For the first time since the start of the COVID-19 pandemic in 2020, the Bureau of Economic Analysis has reported a decrease in real gross domestic product –— GDP.
What Happened: The BEA released its third estimate Wednesday of the GDP net percentage change for the first quarter of 2022.
The agency publishes three reports each quarter on the state of the economy to keep the public informed on changes to key indicators such as the GDP.
The third and final estimate for the first quarter comes as the fiscal second quarter is set to end June 30.
In the first estimate, the agency reported a negative 1.4% change of the GDP. The figure was updated to negative 1.5% change in the second estimate.
In the third estimate, the agency has reported a decrease of 1.6% to the GDP, citing lingering issues from the pandemic and surge of COVID due to the omicron variant.
How Inflation Is Driving GDP Contraction: The agency explains that the updated number is due to a downward revision to the personal consumption expenditures (PCE) index. The PCE index was created to indicate the prices paid by consumers for goods and services to reveal underlying inflation trends.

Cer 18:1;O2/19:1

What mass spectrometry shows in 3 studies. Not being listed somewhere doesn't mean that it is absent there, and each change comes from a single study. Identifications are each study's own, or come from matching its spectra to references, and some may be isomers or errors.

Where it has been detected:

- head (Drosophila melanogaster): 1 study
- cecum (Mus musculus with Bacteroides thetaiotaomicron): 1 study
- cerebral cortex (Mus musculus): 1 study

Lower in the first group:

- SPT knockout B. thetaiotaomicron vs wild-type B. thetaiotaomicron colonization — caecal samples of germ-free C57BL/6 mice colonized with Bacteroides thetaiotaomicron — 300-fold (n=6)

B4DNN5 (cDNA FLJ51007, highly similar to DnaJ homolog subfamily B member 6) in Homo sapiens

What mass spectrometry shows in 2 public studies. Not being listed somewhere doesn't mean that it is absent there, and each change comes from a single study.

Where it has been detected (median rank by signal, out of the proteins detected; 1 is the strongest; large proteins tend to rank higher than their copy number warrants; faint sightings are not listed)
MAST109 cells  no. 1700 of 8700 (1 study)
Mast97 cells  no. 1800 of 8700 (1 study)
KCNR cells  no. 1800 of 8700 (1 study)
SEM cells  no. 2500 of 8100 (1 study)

The agency writes, “In the first quarter, an increase in COVID-19 cases related to the omicron variant resulted in continued restrictions and disruptions in the operations of establishments in some parts of the country.”
The decrease in real GDP is due to decreases in exports, federal government spending, private inventory investment and state and local spending.
The agency also shared that the decrease in exports reflects a widespread decrease in nondurable goods. This includes groceries, gasoline and other energy goods. There was also a loss of consumer spending in the first quarter which plays an impact on the GDP.
The news has impacted the SPDR S&P 500 EFT Trust SPY, which is falling for the second straight day this week.
Benzinga’s Take: This new calculation is yet another indicator that the U.S. economy could be heading into a recession.
The BEA reported a 6.9% increase in real GDP for the fourth quarter of 2021, which is a stark contrast to the decrease in the first quarter of 2022.
Throughout all of 2022, the increase in inflation rates have kept breaking records, hitting 8.6% in May 2022. As inflation continues to rise, the cost of goods will become even higher making it harder for some families to afford the basic essentials such as groceries.
Related Link: Midyear Market Outlook: Where Is The Economy Headed From Here?
Photo: Courtesy of Hans Isaacson on Unsplash.
© 2022 Benzinga.com. Benzinga does not provide investment advice. All rights reserved.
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